Alternate Title: There Will Be Blood
Somebody get the popcorn. Daniel Day-Lewis is in this.
Fair warning, this movie is long. You could shovel all the snow off the driveway, watch it get covered with snow again, shovel it again, and the movie would still be playing in the background. Plus, you just shoveled your driveway twice.
It’s worth the time commitment to watch this thing. First, as I already stated, Daniel Day-Lewis is in this movie and if that doesn’t get you pumped up, then I don’t think you’ve seen great acting yet.
Anyway, besides DDL (REPRESENT), this movie features the birth of the Leonardo DiCaprio serious face. You know the one.
He pretty much makes that face the whole time and he hasn’t stopped in over a decade.
Leo’s Irish and so was his dad, played by Liam Neeson. Priest Vallon, AKA Liam Neeson, heads a gang called The Dead Rabbits. Their symbol? It’s a dead fucking rabbit.
Priest Vallon dies at the hands of Bill the Butcher, played by Daniel Day-Lewis. Settle down, it happens like ten minutes into this hundred-hour saga.
Amsterdam (Leonardo DiCaprio) grows up separate from New York City with a plan to avenge the death of his father. Meanwhile, The Civil War is going on, and the casualties mount at an alarming rate. The struggle of the people within the city parallels the story of the struggle of the people within the country as a whole to claim a rightful place as citizens of a country that doesn’t seem to want them in it.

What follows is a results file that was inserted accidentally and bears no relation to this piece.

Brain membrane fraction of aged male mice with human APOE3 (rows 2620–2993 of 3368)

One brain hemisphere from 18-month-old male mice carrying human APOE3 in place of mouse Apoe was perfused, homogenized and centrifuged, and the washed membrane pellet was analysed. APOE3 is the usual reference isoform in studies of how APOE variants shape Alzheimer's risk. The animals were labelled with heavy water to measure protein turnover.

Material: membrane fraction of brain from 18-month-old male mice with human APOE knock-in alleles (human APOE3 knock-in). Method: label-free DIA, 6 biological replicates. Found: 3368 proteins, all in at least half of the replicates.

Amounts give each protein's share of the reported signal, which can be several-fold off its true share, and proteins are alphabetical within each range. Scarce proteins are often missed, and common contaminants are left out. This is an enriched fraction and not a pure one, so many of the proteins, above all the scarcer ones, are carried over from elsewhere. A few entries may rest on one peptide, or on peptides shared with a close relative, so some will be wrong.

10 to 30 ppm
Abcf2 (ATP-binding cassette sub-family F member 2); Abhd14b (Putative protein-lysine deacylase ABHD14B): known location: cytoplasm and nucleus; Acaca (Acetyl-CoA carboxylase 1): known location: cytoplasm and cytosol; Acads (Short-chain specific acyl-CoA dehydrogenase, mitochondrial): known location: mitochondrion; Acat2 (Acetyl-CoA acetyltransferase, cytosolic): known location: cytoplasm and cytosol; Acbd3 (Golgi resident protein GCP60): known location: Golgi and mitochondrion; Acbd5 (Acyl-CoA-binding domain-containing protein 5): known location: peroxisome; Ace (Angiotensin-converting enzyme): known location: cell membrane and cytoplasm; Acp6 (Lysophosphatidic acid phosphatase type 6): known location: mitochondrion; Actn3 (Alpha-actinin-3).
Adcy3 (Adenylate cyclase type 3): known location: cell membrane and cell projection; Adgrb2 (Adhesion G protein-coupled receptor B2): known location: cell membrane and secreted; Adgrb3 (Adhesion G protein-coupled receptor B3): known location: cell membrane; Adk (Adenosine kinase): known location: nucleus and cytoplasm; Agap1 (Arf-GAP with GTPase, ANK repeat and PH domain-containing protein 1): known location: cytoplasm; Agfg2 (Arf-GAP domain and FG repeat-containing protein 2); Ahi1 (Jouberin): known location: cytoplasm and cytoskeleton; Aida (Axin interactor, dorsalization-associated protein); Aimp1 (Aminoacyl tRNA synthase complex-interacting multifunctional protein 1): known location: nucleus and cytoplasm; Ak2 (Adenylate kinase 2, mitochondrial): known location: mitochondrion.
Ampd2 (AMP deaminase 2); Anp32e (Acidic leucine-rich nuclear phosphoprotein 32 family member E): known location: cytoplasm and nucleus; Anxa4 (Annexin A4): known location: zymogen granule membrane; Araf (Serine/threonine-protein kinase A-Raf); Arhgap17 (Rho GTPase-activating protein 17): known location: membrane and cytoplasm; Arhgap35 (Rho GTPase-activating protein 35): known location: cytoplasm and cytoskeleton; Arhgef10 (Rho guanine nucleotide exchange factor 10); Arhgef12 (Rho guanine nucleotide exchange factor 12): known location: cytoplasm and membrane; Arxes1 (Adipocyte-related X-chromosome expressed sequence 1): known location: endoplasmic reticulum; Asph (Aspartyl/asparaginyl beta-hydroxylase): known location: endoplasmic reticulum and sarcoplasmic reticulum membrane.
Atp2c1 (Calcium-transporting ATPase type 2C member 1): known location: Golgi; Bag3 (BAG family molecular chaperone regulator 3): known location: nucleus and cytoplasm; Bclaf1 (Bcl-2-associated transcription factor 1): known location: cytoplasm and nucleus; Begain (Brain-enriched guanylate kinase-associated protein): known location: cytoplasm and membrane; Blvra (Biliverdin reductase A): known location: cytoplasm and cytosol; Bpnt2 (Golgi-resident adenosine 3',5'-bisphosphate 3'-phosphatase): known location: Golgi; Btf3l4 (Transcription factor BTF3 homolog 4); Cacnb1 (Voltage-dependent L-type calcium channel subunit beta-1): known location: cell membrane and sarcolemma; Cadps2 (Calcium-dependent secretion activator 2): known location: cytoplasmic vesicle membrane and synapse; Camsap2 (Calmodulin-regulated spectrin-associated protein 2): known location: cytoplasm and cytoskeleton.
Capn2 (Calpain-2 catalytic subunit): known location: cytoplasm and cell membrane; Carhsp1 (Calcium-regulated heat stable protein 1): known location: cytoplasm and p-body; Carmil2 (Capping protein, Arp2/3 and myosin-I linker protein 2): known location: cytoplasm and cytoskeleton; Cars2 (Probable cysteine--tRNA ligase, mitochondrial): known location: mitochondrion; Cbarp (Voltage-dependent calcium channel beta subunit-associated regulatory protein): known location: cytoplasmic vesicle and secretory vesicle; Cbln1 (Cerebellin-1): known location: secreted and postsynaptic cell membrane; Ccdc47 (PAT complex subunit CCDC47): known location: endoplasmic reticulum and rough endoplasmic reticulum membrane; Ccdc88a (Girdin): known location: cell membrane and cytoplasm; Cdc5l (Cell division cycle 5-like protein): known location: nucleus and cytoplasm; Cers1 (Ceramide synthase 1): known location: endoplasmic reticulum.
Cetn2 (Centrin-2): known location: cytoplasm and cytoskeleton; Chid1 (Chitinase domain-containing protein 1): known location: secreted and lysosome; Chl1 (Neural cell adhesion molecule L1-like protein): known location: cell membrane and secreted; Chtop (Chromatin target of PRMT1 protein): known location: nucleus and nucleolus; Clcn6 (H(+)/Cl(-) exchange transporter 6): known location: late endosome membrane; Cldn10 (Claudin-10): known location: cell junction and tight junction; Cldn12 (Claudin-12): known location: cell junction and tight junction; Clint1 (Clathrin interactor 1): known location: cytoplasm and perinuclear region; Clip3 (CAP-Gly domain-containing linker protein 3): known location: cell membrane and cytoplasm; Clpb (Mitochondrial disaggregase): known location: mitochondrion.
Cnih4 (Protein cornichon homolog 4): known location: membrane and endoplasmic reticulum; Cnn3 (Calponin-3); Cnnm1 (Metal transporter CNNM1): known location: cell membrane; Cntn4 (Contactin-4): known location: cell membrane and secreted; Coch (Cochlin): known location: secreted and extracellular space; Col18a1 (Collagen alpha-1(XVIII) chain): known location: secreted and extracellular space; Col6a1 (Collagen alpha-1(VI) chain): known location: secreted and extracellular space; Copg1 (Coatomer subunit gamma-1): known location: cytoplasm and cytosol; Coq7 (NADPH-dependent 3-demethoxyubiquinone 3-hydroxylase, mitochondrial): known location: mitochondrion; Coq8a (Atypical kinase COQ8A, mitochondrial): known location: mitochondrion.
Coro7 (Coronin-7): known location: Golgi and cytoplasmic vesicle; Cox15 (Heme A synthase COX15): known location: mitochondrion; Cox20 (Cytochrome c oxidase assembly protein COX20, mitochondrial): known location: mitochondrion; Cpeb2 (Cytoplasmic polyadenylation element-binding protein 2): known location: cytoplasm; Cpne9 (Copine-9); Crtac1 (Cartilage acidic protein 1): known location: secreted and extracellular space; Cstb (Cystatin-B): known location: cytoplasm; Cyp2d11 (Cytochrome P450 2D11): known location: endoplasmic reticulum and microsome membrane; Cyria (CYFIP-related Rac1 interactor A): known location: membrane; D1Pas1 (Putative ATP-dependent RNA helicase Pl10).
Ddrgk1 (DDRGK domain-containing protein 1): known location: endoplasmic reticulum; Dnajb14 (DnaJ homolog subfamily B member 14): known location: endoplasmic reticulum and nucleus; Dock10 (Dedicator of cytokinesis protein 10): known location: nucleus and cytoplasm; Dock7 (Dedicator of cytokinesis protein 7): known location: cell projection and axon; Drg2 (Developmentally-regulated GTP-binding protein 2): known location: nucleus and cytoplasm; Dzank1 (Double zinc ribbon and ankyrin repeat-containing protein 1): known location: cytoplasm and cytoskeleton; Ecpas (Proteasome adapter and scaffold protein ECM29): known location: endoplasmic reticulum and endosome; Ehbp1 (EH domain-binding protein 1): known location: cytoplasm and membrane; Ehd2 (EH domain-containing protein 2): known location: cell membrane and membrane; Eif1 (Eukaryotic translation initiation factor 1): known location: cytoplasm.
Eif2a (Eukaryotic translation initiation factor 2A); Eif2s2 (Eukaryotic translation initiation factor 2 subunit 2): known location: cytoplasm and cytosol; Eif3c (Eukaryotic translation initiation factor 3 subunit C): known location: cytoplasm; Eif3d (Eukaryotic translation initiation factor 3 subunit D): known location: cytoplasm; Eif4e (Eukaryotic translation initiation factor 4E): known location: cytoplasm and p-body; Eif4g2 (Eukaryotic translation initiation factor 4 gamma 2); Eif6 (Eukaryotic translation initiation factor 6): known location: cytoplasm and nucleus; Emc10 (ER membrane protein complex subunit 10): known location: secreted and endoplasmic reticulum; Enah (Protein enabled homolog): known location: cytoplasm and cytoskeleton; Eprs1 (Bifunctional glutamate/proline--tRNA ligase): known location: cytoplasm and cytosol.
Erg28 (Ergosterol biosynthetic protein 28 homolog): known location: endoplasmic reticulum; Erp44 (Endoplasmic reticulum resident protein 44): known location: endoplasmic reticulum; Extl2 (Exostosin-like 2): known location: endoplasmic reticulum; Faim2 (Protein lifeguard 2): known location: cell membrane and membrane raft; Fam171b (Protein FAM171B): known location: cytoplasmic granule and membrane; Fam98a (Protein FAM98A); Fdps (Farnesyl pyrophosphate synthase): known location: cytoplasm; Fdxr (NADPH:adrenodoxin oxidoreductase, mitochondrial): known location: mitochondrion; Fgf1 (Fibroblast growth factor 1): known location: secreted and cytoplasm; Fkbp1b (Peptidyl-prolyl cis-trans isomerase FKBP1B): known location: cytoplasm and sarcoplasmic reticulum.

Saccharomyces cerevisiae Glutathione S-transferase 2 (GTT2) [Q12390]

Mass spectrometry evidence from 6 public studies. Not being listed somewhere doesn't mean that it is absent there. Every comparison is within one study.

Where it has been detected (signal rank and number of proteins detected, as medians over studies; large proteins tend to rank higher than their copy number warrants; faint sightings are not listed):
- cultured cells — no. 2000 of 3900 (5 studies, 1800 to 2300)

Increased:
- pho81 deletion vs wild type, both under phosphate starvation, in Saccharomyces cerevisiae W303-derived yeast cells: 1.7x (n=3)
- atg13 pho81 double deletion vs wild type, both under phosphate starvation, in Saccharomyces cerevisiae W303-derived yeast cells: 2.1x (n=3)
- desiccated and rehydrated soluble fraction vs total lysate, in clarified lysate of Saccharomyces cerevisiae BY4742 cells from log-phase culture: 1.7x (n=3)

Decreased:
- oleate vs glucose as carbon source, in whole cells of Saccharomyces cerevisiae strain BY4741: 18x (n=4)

Amsterdam grows up and becomes buddies with Bill the Butcher. He becomes friends with the guy who killed his dad so that he can get close enough to kill him because Irish people prefer to do things with a slow burn, that damages your vital organs over time. That’s why we like whiskey so much. Cheers.
It’s the same classic story of good versus evil, distilled into a story about a dude feeling guilty that the guy who killed his dad took over as his other dad. Parents, right? You can’t live with them. You can’t just replace them with the local butcher and call it a day.
Like a lot of great stories, it’s relevant now, to Americans and outsiders. As welcoming as we’ve wanted to be with our big lady statue and our pretty flag, ultimately, if you want to survive here, you have to take to the streets and prove yourself first. I’m not so sure a lot has changed in the wake of our current situation, but as they say, freedom isn’t free, which is really misleading. Just look at us now.
Maybe don’t look too close.
Now it’s Your Turn…
Gangs of New York was nominated for Best Picture in 2002, but did the Academy get it right?